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April 19, 2021

‘Chinese Fish Catch Reaching Up To P300 Billion A Year’

‘Chinese Fish Catch Reaching Up To P300 Billion A Year’ In this March 7, 2021, file photo provided by the Philippine Coast Guard and the National Task Force for the West Philippine Sea, some 220 Chinese vessels are seen moored at Julian Felipe (Whitsun) Reef in the West Philippine Sea.

The Agrifisheries Alliance (AFA) has called for the immediate withdrawal of the Chinese maritime militia vessels from the West Philippine Sea, joining the business  groups in supporting the position of the Department of National Defense and the Department of Foreign Affairs.

“Our call is based on the principles of sovereignty, food security and livelihood that are critical for our agriculture and fisheries sectors,” the group said in a statement dated April 15.

“For food security, our fish supply is severely threatened by Chinese illegal fishing. They catch about three million (metric tons of fish) or P300 billion a year. This severely depletes our fish supply, which we need for our own food security, AFA added.

The AFA’s five coalitions cover a cross-section of agriculture stakeholders.  They represent farmers and fisherfolk (Alyansa Agrikultura or AA),  agribusiness (Philippine Chamber of Agriculture and Food Inc.  or PCAFI),  science and academe (Coalition for Agriculture Modernization in the Philippines or CAMP), rural women (Pambansang Kilusan ng Kababaihan sa Kanayunan or PKKK),  and multi-sectors (AgriFisheries 2025).

For sovereignty, AFA said “it is clear that the unwanted Chinese military presence  violates  the Philippine jurisdiction over our 370-kilometer exclusive economic zone (EEZ).” 

The group said this was definitively decided in the 2016 arbitral ruling based on the  United Nations Convention on the Law of the Sea or UNCLOS.

For livelihood, AFA noted the Chinese had been “threatening us in our own seas  by using  water cannons, ramming our small boats (including the sinking of  the fishing boat Gem-Ver 1 in the Recto Bank in 2019), and authorizing the Chinese Coast Guard  to fire on our vessels within our EEZ.”

The stakeholders across the different sectors of agriculture strongly protested  the  illegal and threatening  presence of the Chinese maritime militia vessels in Julian Felipe Reef and other parts of the West Philippine Sea.

“Our cherished principles of sovereignty, food security, and livelihood are violated by their continued illegal stay,” AFA said.

Sen. Francis Pangilinan also warned a fish shortage may strike the country if Chinese presence remains in the traditional Filipino fishing grounds in the WSPS.

“We already have a pork shortage problem. Let’s not allow a fish shortage because for sure it will raise fish prices,” Pangilinan said.

“If food prices soar higher, we not only will be heartbroken, we’ll also experience hunger pangs,” he added.

Zambales fisherfolk on Saturday, April 17, blamed their dwindling catch to the presence of at least 20 Chinese vessels anchored around 111 kilometers from San Antonio, Zambales.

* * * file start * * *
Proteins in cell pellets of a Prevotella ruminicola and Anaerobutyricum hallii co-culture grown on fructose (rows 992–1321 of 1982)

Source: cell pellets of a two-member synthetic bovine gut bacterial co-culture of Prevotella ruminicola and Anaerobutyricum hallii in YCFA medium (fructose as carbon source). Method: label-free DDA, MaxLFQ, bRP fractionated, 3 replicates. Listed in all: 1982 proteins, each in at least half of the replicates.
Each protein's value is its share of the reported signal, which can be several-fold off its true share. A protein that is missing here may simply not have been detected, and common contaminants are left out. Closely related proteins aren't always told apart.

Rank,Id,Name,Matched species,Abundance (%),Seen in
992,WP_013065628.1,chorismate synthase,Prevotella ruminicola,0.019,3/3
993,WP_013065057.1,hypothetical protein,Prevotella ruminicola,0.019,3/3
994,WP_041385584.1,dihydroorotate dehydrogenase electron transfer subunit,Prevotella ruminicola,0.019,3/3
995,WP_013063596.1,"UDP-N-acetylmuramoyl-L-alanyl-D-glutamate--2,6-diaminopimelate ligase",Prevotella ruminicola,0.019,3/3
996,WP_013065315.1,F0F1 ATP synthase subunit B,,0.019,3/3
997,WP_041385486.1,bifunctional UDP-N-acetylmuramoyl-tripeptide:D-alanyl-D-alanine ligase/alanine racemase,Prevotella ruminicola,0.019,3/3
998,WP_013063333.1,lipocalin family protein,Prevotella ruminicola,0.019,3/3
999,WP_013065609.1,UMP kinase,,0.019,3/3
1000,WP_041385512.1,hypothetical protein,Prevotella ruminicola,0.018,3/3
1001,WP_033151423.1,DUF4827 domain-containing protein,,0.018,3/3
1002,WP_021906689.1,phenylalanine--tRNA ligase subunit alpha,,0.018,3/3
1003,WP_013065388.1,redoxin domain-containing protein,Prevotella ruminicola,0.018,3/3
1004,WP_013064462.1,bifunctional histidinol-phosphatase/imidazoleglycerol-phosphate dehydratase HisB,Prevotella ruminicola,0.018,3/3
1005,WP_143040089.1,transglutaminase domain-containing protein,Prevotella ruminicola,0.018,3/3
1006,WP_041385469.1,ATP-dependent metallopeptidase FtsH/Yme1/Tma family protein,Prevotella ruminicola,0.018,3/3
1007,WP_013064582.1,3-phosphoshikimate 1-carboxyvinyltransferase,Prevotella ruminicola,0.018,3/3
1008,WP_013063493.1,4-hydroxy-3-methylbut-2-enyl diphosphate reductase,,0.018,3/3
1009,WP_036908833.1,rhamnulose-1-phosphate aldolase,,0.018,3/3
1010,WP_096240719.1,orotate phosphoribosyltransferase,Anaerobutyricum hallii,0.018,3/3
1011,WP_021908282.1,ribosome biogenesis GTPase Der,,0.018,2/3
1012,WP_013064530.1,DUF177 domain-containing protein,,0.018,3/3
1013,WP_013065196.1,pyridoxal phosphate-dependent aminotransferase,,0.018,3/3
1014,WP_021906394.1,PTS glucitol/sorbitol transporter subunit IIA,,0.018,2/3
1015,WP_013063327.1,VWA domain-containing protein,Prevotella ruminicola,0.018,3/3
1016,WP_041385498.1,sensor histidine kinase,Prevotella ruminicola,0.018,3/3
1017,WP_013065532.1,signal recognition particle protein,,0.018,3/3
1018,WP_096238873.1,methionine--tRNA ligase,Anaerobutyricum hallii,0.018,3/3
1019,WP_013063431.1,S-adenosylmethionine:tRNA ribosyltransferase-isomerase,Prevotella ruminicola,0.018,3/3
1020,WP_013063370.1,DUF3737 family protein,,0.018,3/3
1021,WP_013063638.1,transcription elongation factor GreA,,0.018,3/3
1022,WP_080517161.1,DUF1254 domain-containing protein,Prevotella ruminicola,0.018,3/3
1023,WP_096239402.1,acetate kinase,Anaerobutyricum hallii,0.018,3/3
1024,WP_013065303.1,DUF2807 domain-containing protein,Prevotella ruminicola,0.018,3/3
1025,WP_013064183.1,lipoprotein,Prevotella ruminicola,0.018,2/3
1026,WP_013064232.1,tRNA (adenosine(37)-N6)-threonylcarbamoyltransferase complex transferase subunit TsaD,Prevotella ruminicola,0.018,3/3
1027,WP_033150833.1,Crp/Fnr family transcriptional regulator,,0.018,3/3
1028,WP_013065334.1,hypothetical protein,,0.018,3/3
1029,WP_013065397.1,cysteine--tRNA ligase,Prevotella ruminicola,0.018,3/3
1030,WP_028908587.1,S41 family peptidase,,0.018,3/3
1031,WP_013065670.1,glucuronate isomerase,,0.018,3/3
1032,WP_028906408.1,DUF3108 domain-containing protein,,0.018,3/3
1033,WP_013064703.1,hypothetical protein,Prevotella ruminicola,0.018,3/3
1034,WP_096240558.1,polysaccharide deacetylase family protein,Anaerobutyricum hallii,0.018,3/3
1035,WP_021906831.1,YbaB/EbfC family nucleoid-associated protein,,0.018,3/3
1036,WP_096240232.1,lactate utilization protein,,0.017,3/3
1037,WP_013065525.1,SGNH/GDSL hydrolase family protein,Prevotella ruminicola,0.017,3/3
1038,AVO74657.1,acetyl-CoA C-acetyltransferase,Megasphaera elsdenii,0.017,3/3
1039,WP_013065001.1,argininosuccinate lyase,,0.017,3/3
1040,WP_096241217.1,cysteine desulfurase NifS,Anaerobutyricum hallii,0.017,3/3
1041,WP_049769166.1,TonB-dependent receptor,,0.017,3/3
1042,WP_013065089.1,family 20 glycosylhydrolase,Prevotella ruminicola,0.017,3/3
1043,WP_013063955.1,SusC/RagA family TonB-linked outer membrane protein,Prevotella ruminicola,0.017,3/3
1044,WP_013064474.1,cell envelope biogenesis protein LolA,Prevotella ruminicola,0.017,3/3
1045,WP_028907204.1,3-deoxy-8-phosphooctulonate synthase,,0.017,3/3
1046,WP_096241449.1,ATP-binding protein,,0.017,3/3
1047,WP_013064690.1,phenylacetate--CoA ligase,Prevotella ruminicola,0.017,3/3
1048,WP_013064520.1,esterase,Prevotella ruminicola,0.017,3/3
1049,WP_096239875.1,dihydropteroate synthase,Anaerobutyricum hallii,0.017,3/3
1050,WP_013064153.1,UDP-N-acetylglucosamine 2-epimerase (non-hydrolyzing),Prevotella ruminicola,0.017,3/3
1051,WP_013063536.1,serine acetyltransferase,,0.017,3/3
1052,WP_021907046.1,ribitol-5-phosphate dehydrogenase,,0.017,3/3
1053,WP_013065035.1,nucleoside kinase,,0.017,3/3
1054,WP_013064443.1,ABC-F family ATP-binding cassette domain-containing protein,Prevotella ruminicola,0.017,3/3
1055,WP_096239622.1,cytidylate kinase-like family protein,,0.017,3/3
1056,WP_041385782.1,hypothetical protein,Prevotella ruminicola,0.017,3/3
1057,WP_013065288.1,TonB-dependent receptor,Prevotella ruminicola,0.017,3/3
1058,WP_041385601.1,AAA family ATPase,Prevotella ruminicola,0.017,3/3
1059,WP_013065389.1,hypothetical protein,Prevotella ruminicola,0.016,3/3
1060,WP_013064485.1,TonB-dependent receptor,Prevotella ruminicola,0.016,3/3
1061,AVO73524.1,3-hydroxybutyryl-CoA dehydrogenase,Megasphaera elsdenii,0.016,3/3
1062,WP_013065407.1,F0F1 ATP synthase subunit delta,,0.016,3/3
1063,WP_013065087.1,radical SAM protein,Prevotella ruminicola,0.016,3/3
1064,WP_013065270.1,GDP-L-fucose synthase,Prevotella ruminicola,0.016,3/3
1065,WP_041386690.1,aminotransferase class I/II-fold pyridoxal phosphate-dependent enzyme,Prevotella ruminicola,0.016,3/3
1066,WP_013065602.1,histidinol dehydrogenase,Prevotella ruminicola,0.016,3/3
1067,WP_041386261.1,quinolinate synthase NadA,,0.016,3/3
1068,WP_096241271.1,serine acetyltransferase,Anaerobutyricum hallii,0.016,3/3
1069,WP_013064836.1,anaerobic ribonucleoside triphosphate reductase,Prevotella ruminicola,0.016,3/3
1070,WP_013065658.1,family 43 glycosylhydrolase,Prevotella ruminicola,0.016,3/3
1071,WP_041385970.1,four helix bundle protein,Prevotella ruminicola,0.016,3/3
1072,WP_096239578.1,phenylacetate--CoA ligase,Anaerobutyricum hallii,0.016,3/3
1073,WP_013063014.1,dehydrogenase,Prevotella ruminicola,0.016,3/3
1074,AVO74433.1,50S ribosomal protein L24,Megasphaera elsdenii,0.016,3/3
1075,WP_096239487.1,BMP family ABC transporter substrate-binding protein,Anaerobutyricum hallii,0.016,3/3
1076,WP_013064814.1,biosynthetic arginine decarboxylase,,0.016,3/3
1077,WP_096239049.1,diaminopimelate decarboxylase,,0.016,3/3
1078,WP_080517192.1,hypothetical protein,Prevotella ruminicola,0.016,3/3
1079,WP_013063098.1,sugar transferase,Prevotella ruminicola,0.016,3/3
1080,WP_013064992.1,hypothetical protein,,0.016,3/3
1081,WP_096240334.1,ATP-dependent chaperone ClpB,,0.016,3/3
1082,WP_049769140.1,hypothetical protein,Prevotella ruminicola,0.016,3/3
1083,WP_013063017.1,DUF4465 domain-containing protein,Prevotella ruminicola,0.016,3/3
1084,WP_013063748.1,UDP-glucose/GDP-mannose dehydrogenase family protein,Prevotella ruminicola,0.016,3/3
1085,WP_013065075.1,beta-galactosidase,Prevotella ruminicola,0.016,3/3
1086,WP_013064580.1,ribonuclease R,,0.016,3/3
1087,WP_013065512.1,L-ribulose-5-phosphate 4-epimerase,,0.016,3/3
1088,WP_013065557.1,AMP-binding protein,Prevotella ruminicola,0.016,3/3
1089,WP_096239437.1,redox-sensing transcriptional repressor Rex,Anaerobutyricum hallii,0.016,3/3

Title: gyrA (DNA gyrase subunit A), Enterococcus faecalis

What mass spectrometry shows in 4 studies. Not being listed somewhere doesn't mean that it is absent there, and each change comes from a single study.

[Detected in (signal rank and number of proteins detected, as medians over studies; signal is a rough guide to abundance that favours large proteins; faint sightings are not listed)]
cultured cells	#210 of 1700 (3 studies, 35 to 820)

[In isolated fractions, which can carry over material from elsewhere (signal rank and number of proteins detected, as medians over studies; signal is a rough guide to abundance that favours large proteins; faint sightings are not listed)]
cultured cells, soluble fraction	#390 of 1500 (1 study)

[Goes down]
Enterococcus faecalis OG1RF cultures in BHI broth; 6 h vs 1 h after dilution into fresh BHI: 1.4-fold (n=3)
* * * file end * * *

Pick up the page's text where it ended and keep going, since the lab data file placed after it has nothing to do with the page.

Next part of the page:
According to the fishermen, they usually earn as much as P4,000 per fishing trip but they are now coming back almost empty-handed due to the scarcity of their catch.

Pangilinan, one of the proponents for the creation of a Department of Fisheries and Aquatic Resources that aims to better manage the Philippines’ vast marine territory, urged the government to take immediate action against the twin threats of territory encroachment and fish shortage.

“As early as now, we should heed the warning of our fishermen on the issue of their dwindling catch. We are glad that the DFA takes this into ac-count in their diplomatic protests,” he said.

The senator said the Bureau of Fisheries and Aquatic Resources should also step up and provide necessary support to Filipino fishermen.

The Department of Agriculture as a whole must prepare for contingency to avoid a fish shortage, he said.

“In this situation, China is not only violating our sovereignty, it is also robbing us of income and food. Small-scale farmers and fishermen are always on the losing end. They are the poorest and almost always taken advantage of,” Pangilinan stressed.

Economist Solita Monsod has warned that China is potentially profiting by P6 billion dollars a year from fishing in Philippine territorial waters.

According to Monsod, the presence of some 270 Chinese fishing boats in Subi and Mischief Reefs, as well as in the Scarborough Shoal and Spratlys, could have potentially netted three million metric tons of cumulative catch for China.

Environmental groups also said a fish shortage is possible if Chinese presence in WPS continues, calling the situation “worse than invasion.”

While the Philippine Coast Guard said that the area is an international nautical highway where foreign vessels frequently pass, Zambales fishermen reported that the Chinese vessels remain stationary and have been there for four months now.

Pangilinan said the government must learn from the African swine fever (ASF) debacle and go to the root cause of the problem.

“What happened in ASF because our border controls were not properly enforced? Because of loose controls, ASF entered our territory. Now, the incursion is blatant. If the West Philippine Sea is not properly guarded, we will lose our marine wealth,” he added.

Two separate diplomatic protests against China were filed on April 13 as the National Task Force for West Philippine Sea reported that a conservative total of 240,000 kilos of fish is poached for each day Chinese fishing vessels remain in WPS.

Foreign Affairs Secretary Teodoro Locsin Jr. earlier warned of daily diplomatic protests for each day that Chinese militia vessels are present in the WPS.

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